Business Studies Unit 1: Starting a business Mock

Revision for my Unit 1 Business Mock

Topics Covered...

  • Franchise & sole trader
  • Location
  • Market Research
  • Production methods
  • Salary & Wages
  • Customer Service
  • Cash flow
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Franchise & Sole Trader


A franchise is

the right to use the name and logo of an existing company and sell their products/services.


  • Able to sell products from a recognisable and already successful company
  • Can benefit from central services, such as training and marketing


  • Some of the revenue made is paid to the franchisor
  • There would be a lack of complete ownership
  • There is a possibility of losing a franchise

Sole Trader

A sole trader is a business set up often with just one person in control


  • Simple and quick to set up
  • Cheap to set up
  • Profit is kept by the owner
  • Owner has complete control of the business
  • Hours worked can be tailored to suit the owner


  • Unlimited liability for the owner (owner is responsible for all of the business' depts)
  • Raising finance to support the business may be difficult
  • Decisions made may not be appropriate, due to the fact the owner may not have specific expertise
  • The business is reliant of the health of the owner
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Many factors affect where a business located, but the decision rests with the business owners and managment, but must prirotise the needs of stakeholders.


Rent or buy?

Impact on business image?

Cost of utilities?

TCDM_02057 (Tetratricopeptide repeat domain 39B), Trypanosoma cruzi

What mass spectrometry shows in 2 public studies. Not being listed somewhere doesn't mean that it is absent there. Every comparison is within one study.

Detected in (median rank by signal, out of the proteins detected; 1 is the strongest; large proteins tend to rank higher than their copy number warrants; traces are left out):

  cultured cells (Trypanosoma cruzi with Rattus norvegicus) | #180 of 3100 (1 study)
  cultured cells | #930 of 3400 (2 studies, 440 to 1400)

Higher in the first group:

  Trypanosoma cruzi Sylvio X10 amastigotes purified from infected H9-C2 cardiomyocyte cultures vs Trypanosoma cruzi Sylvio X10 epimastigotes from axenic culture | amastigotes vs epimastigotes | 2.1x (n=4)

Wage levels in area?

Transportation costs?

Cost of courcing materials?


Transport links for goods in and out

Access for staff and customers

Availability of local services


How close to customer/competition it is

Other Factors

Entrepeneur's lifestyle choices

Planning laws

Availability of premises

Subsidies, government and local council initiatives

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Market Research

Market research is research which enables a firm to find out about its market

Primary Research - Information that hasn't previously existed before, often obtained through field research. Examples are:

  • Telephone survey - These are cheap and allow interviewers to clarify unclear questions, but may be viewed as annoying by people being phoned
  • Questionnaire - The results are easy to analyse and it's a fast way of gathering information from a wide range of people, however interviewer may bias results through 'over friendly' approach.
  • Focus group - Gives information about customer attitudes and motives behind purchasing decision, however it's expensive per person asked and is only ever carried out on small samples, so information may not be valid.

Secondary Research - Gathering information that already exists

  • Internet research - It's free of charge and allows a quick overview of the market, although some sources may be biased and its hard to find information specifically needed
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Production Methods

Job Production

Job Production is making specialised products for each customer, for example architects who design different houses for different customers.


  • One-off products allow customers' special requirements to be met